Plastic MoneyHarold Wright (letter, Nov. 21) obviously...

LETTERS TO THE EDITOR

January 02, 1995

Plastic Money

Harold Wright (letter, Nov. 21) obviously never worked or managed on the merchant's side of a retail counter.

Cash is and continues to be ever more expensive and dangerous to accept, much more so than credit cards or any other type of electronic exchange.

Happy is:

The clerk who still has only credit card receipts -- she'll never be held up.

The assistant manager who makes the bank deposits and carries no gun because his deposit bag contains only checks and other non-cash instruments.

The shift manager who does not need to worry which of his clerks is light-fingered, since all his store's sales are non-cash exchanges.

The business owner whose expenses have fallen since fewer controls, watching and security are needed, and efficiency is increased due to computerized credit card transactions. Every honest retail merchant looks forward to the day when cash is as extinct as a rotary telephone. I wonder if Mr. Wright is still dialing numbers.

Richard A. Berman

Baltimore

Firing Elders

I am appalled by one of the latest decisions of President Clinton. I am referring to the firing of Surgeon General Joycelyn Elders.

What appalls me is that she was fired over comments she has made, throughout her working as surgeon general, that were "reflecting differences with administration policy," and the president's "own convictions."

Well, if the president decided to take action on someone every time they gave their opinion, and it was to the president's disliking, then we might as well bury the First Amendment and exhume the fascist flags.

The comments she made on masturbation were of no threat to the American public. Dr. Elders was obviously not beginning the fight for a change in government to anarchy.

She merely made suggestions, and good suggestions, if I may add. Students today are being faced with the horrors of AIDS, and they need to be educated in alternatives to the risk of having sex.

It's about time that someone stepped up to say that we need more education if we are going to overcome problems in the world, but unfortunately our speaker has been silenced.

It was also brought up that Dr. Elders had made some "negative characterization of the Roman Catholic Church."

Well, I hate to remind you, but there is supposed to be a separation of church and state, but by the latest arguments of prayer in school (and decades of religious implementation into our lives), it's obvious that the government doesn't have a firm stand on such separation.

So if the nation's government can ignore the separation, then why can't an individual in the government express their feelings of the church?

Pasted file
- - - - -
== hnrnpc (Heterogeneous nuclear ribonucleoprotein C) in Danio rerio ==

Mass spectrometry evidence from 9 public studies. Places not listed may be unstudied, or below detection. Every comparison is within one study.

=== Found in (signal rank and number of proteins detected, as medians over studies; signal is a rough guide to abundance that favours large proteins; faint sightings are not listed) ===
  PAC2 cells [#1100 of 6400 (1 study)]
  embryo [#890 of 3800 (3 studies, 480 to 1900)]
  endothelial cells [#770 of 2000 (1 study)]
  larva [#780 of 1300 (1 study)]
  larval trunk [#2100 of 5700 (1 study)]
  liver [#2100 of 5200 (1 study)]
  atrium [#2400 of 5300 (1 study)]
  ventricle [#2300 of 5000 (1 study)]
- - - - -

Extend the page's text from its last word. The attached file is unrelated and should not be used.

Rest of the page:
On the subject of masturbation, the Roman Catholic Church regards it as shameful, and then also has strict rules on sexual intercourse.

So now the government and the church, working together at last, are supposed to be some kind of experts on the human body.

Neither one of the two on their own, nor together, should interfere on how an individual's body works, but should be sympathetic and fair in educating all people, with people like Dr. Elders in the foreground.

Doug Mowbray

Baltimore

Culture of Death

So now we put Paul Hill to death. Abortion doctor kills unborn babies. Pro-lifer kills abortion doctor. State kills pro-lifer. Abortion is a culture of death. Where are the winners? None that I can see.

Unborn babies die. Abortion doctors living in dreaded fear, dying and families fractured. Mothers who aborted living with guilt and RTC doubt. (Yes, post-abortion syndrome lives). Pro-lifers in jail and now one sentenced to die.

I am pro-life and believe that abortion truly "stops a beating heart." However, I do not condone violence and believe the battle must go on peacefully.

Pro-lifers certainly have not exhausted all legal avenues, worked hard enough in our churches and communities and prayed enough for an end to the struggle.

Lastly, if the doctor and escort had not been in the grisly business of abortion, would not both be alive today with their families?

And could not Paul Hill be convinced that peaceful pro-life work is certainly in the movement's best interest and be a strong advocate for the cause?

Remember, the majority (in my opinion 99 percent) of pro-life work is non-violent.

Robert E. Corbett

Cockeysville

Pass the Bucs

The Dec. 19 Sun's front page highlights Peter Angelos' efforts to buy the Tampa Bay Buccaneers and bring them to Baltimore. He should be praised for his efforts to keep professional sports in Baltimore for public enjoyment. Yet, to me, his professional football effort is a slap in the face for the efforts and achievements of Jim Speros in fielding the Baltimore CFLs with their first-year accomplishments.

It is also refreshing to have a football team whose players enjoy the game and are not striking to increase their middle-class incomes.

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